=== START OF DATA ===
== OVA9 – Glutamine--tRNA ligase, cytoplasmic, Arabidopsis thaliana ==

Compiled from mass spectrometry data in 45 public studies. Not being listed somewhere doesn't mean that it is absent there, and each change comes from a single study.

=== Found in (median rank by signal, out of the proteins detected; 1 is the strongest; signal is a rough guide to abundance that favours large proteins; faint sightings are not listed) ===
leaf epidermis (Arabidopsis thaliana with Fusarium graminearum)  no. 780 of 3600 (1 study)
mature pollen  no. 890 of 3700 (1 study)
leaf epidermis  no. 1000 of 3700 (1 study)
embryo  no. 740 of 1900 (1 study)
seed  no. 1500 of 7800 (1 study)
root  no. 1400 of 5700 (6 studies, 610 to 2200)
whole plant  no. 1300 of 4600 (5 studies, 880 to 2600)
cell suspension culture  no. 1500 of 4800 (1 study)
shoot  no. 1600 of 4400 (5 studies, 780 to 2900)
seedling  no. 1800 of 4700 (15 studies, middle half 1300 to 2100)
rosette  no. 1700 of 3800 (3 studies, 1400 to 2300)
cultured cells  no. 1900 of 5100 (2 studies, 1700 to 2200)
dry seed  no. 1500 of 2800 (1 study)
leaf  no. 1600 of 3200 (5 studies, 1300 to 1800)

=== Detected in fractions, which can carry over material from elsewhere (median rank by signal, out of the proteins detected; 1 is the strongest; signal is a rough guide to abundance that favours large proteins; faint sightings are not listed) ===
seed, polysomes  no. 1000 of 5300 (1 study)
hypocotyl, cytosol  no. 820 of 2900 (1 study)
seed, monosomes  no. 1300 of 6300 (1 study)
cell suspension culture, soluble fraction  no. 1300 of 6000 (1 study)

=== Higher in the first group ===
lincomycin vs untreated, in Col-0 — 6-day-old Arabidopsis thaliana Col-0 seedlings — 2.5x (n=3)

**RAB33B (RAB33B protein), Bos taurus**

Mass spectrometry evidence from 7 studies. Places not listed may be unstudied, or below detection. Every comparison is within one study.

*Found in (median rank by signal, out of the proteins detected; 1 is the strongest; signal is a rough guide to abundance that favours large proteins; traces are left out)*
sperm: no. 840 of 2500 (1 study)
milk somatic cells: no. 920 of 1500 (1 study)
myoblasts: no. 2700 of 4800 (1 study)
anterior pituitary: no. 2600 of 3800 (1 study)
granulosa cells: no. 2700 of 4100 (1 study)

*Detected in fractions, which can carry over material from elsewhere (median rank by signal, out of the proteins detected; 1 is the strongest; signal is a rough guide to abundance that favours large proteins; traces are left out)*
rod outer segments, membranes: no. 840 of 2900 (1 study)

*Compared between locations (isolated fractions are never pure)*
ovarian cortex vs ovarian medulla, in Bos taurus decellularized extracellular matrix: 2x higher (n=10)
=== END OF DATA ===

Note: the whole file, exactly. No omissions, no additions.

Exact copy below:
== OVA9 – Glutamine--tRNA ligase, cytoplasmic, Arabidopsis thaliana ==

Compiled from mass spectrometry data in 45 public studies. Not being listed somewhere doesn't mean that it is absent there, and each change comes from a single study.

=== Found in (median rank by signal, out of the proteins detected; 1 is the strongest; signal is a rough guide to abundance that favours large proteins; faint sightings are not listed) ===
leaf epidermis (Arabidopsis thaliana with Fusarium graminearum)  no. 780 of 3600 (1 study)
mature pollen  no. 890 of 3700 (1 study)
leaf epidermis  no. 1000 of 3700 (1 study)
embryo  no. 740 of 1900 (1 study)
seed  no. 1500 of 7800 (1 study)
root  no. 1400 of 5700 (6 studies, 610 to 2200)
whole plant  no. 1300 of 4600 (5 studies, 880 to 2600)
cell suspension culture  no. 1500 of 4800 (1 study)
shoot  no. 1600 of 4400 (5 studies, 780 to 2900)
seedling  no. 1800 of 4700 (15 studies, middle half 1300 to 2100)
rosette  no. 1700 of 3800 (3 studies, 1400 to 2300)
cultured cells  no. 1900 of 5100 (2 studies, 1700 to 2200)
dry seed  no. 1500 of 2800 (1 study)
leaf  no. 1600 of 3200 (5 studies, 1300 to 1800)

=== Detected in fractions, which can carry over material from elsewhere (median rank by signal, out of the proteins detected; 1 is the strongest; signal is a rough guide to abundance that favours large proteins; faint sightings are not listed) ===
seed, polysomes  no. 1000 of 5300 (1 study)
hypocotyl, cytosol  no. 820 of 2900 (1 study)
seed, monosomes  no. 1300 of 6300 (1 study)
cell suspension culture, soluble fraction  no. 1300 of 6000 (1 study)

=== Higher in the first group ===
lincomycin vs untreated, in Col-0 — 6-day-old Arabidopsis thaliana Col-0 seedlings — 2.5x (n=3)

**RAB33B (RAB33B protein), Bos taurus**

Mass spectrometry evidence from 7 studies. Places not listed may be unstudied, or below detection. Every comparison is within one study.

*Found in (median rank by signal, out of the proteins detected; 1 is the strongest; signal is a rough guide to abundance that favours large proteins; traces are left out)*
sperm: no. 840 of 2500 (1 study)
milk somatic cells: no. 920 of 1500 (1 study)
myoblasts: no. 2700 of 4800 (1 study)
anterior pituitary: no. 2600 of 3800 (1 study)
granulosa cells: no. 2700 of 4100 (1 study)

*Detected in fractions, which can carry over material from elsewhere (median rank by signal, out of the proteins detected; 1 is the strongest; signal is a rough guide to abundance that favours large proteins; traces are left out)*
rod outer segments, membranes: no. 840 of 2900 (1 study)

*Compared between locations (isolated fractions are never pure)*
ovarian cortex vs ovarian medulla, in Bos taurus decellularized extracellular matrix: 2x higher (n=10)